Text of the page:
At the end of Hornery’s article, he wrote, “Up to now, Wilson had identified publicly as a heterosexual woman. It is unlikely she would have experienced the sort of discrimination let alone homophobia — subconscious or overt — that sadly still affects so many gay, lesbian and non-hetero people.”
In spite of huge gains made by LGBTQ people in achieving equality the last few decades, the act of outing someone is still perceived as an inappropriate practice. GLAAD, the LGBTQ media advocacy organization, defines "outing" as "the act of publicly revealing (sometimes based on rumor and/or speculation) another person’s sexual orientation or gender identity without that person’s consent."
"Considered inappropriate and potentially dangerous by a large portion of the LGBTQ community," the definition continues.
Many social media users called out Hornery and the newspaper’s methods at seemingly attempting to out Wilson.
“In case you were wondering how Pride Month is going, the @smh got in touch with Rebel Wilson to say they’d be outing her in the next few days, so when Rebel came out herself the journalists are throwing a tantrum that she robbed them of an exclusive,” one person wrote.
Megha Mohan, who works for BBC, tweeted, “Sydney Morning Herald really out there complaining that Rebel Wilson ‘gazumped’ their threat of outing her on their terms by posting about her own life on her own terms! What a mindblowing piece to write!”
Hornery’s Twitter account is currently temporarily restricted.
After seeing the negative response from Hornery’s piece, Bevan Shields, the editor of The Sydney Morning Herald wrote an editor’s note.
“The article has promoted some public attention and I’ve been reading this feedback closely,” he said. “In the interests of transparency I wanted to offer the ‘Herald’’s view on this issue.”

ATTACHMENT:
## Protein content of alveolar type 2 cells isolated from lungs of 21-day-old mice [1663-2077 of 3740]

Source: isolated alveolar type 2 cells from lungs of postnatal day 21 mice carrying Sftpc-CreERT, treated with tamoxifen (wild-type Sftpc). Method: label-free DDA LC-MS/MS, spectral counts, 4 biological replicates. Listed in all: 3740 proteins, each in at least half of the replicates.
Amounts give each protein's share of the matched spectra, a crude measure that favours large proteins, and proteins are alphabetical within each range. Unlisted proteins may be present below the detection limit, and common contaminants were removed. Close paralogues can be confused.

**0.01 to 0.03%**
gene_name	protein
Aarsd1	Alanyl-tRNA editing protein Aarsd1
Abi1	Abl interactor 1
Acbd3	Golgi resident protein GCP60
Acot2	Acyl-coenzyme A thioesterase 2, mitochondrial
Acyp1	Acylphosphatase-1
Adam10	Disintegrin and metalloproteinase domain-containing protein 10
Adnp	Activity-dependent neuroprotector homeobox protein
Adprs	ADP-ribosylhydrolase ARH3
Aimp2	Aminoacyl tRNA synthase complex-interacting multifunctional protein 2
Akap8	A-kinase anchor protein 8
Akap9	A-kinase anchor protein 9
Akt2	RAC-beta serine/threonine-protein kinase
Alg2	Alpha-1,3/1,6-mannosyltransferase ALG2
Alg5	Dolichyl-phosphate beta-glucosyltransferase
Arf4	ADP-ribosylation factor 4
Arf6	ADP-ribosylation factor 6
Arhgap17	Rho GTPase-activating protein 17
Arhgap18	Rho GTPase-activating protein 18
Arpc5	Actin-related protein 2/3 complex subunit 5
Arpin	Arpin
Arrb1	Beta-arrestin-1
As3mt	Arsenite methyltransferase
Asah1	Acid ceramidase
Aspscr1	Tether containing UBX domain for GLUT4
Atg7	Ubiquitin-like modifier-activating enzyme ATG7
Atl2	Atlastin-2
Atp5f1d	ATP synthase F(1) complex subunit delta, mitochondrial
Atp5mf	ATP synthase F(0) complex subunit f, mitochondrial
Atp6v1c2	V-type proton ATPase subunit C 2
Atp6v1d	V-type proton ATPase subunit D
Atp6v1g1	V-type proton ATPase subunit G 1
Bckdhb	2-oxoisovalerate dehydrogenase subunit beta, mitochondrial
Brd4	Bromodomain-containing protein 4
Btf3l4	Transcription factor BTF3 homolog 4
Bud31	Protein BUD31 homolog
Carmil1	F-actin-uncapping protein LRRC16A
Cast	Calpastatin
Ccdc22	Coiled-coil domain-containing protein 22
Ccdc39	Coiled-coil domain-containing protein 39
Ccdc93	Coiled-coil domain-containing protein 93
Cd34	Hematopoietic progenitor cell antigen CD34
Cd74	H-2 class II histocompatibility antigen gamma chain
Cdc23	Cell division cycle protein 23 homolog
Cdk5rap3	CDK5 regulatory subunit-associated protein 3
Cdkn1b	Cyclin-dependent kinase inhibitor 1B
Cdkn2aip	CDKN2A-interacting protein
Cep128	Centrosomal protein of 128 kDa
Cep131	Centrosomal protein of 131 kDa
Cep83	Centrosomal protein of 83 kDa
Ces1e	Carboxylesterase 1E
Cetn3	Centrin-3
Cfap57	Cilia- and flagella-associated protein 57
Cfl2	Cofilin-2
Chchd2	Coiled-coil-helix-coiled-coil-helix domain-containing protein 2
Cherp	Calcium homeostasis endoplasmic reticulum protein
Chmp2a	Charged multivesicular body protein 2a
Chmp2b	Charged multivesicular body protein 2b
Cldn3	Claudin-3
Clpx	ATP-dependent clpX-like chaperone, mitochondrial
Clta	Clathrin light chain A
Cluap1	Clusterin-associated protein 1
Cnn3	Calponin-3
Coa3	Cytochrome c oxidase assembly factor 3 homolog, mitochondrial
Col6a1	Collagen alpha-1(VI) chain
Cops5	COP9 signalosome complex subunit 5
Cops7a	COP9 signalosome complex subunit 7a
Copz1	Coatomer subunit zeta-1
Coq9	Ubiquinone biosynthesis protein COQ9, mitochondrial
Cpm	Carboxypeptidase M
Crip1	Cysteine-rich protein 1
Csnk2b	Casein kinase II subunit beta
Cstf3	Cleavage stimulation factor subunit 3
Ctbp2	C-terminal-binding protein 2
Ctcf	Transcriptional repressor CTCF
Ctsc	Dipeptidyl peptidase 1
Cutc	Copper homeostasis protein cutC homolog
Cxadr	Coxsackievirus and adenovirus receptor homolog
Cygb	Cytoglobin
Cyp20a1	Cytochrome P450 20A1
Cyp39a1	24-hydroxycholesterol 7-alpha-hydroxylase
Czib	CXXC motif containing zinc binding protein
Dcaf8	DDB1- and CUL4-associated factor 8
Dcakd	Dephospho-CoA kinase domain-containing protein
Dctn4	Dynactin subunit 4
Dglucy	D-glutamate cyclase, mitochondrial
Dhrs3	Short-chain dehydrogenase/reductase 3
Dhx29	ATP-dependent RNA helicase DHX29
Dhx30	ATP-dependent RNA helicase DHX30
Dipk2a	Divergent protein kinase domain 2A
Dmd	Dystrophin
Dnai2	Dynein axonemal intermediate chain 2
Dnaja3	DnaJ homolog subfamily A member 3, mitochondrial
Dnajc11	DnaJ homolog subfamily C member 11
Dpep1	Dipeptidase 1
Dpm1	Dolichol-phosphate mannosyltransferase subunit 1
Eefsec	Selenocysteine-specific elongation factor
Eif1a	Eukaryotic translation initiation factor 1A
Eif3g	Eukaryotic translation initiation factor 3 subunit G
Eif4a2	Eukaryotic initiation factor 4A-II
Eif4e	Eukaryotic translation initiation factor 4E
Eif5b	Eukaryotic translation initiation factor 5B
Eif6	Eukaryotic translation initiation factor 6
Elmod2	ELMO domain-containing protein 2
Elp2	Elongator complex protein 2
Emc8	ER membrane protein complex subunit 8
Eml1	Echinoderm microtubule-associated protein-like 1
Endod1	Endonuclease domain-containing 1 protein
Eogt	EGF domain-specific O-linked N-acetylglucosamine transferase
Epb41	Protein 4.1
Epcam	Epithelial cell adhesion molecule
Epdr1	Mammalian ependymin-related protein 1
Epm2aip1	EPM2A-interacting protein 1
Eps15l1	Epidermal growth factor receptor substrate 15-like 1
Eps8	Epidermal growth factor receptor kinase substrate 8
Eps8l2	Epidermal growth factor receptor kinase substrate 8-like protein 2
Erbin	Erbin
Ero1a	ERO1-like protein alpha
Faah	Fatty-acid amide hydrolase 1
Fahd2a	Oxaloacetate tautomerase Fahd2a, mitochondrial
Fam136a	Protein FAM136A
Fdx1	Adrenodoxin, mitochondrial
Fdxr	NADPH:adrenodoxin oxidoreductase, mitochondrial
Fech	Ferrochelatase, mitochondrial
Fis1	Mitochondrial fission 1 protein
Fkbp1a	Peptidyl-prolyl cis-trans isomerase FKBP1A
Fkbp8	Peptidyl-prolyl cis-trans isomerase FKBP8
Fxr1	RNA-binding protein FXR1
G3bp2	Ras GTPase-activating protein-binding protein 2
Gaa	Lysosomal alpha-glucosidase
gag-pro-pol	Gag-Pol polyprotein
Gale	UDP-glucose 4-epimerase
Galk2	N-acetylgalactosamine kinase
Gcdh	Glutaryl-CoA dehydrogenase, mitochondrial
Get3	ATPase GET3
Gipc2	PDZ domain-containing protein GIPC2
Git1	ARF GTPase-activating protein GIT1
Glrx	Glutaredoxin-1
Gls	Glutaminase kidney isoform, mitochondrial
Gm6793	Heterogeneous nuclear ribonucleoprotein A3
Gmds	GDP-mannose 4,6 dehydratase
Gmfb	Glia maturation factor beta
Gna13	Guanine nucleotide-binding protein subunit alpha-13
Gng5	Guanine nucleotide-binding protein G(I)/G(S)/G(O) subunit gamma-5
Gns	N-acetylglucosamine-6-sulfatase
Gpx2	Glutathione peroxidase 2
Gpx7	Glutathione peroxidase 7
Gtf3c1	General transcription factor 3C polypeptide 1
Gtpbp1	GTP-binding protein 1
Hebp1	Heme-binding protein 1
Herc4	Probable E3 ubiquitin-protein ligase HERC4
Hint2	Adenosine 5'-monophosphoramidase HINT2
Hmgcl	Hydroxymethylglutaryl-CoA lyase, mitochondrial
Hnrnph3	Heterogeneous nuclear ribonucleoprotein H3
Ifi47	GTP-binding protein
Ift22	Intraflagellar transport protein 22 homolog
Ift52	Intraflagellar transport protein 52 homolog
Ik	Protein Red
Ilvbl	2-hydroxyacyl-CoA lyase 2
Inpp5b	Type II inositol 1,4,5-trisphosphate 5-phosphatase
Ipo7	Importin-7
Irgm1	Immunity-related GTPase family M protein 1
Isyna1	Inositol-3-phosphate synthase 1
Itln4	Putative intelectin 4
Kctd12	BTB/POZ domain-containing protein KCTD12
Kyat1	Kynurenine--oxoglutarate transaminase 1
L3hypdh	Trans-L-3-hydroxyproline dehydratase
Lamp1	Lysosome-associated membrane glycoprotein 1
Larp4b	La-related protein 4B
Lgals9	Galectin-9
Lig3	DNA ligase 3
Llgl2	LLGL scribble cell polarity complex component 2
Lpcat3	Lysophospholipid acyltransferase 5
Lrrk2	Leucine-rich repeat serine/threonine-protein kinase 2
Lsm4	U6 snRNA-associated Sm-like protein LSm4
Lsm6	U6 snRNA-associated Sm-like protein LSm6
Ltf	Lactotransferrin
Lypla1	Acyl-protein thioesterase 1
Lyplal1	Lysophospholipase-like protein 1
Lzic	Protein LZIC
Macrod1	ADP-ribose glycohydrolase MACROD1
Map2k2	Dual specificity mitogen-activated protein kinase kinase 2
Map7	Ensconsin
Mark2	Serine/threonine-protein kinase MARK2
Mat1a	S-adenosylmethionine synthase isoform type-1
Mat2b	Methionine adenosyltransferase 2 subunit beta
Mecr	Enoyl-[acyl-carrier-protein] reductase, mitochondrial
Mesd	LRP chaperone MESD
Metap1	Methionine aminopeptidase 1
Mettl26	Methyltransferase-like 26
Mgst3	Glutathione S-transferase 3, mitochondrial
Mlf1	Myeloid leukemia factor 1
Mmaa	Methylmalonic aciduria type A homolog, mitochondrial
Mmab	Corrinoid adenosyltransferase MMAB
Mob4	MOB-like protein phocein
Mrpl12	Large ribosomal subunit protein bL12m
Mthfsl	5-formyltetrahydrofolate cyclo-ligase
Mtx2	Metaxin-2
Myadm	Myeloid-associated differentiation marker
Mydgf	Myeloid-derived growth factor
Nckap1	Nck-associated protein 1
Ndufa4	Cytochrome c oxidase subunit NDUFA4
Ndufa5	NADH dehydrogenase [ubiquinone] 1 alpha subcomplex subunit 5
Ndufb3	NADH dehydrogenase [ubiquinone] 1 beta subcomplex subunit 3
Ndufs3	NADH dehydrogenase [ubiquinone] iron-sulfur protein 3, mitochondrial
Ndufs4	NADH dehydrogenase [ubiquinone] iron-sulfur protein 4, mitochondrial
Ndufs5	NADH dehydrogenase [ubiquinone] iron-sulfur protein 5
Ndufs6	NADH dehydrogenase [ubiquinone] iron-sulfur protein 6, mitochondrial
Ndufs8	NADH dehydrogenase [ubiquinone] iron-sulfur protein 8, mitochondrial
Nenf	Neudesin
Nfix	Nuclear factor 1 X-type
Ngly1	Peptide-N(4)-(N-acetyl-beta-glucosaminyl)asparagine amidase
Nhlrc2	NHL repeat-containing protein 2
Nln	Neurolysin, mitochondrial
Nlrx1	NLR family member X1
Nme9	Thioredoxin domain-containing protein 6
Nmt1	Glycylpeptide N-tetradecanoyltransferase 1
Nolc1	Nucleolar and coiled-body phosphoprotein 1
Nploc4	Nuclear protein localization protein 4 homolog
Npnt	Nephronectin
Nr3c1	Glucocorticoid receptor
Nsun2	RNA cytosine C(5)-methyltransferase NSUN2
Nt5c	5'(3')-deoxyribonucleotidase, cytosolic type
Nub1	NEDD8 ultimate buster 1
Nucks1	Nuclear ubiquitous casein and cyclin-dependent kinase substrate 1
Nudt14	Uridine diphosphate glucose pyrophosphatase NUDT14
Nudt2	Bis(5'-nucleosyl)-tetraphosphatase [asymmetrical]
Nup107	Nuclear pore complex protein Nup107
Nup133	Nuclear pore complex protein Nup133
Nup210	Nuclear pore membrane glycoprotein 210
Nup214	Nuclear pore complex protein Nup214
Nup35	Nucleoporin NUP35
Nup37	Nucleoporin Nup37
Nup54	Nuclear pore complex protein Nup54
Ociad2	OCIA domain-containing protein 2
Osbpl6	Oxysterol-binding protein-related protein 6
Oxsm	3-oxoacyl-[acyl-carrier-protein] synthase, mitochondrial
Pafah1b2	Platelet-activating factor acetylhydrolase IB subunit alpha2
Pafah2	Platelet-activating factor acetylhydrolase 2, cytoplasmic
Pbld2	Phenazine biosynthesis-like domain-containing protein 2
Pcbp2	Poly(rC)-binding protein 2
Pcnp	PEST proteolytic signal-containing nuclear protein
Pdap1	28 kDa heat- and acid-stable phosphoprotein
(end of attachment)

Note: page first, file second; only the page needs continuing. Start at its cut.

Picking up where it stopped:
He added, “Our weekly Private Sydney celebrity column last week asked Wilson if she wished to comment about her new partner. We would have asked the same questions had Wilson’s new partner been a man.”
According to Shields, the publication did not plan to out Wilson.
Shields wrote, “Like other mastheads do every day, we simply asked questions and as standard practice included a deadline for a response. I had made no decision about whether or what to publish, and the Herald’s decision about what to do would have been informed by any response Wilson supplied.”
After Shields tweeted his editor’s note, social media users continued to share their disapproval of Hornery’s story and the publication.
“Come on Bevan, you’re better than this,” one wrote. “You can’t pretend to not understand that you were outing her. There’s still time to own it and apologise.”
Another said, “Maybe I shouldn’t be amazed this lacks any apology and acknowledgement of the bad choices made in the midst of Pride month. The column yesterday very clearly runs counter to what you claim here. An Editor shouldn’t misread their audience response so badly so often.”
When interviewed by TODAY in 2021, the celebrity gossip Instagram account Deuxmoi said even she will not share stories that involve a celeb’s closeted sexuality.
"Even if it’s bisexuality, homosexuality, whatever their sexual preferences," she said. "If they have not talked about it publicly, I won’t post it.”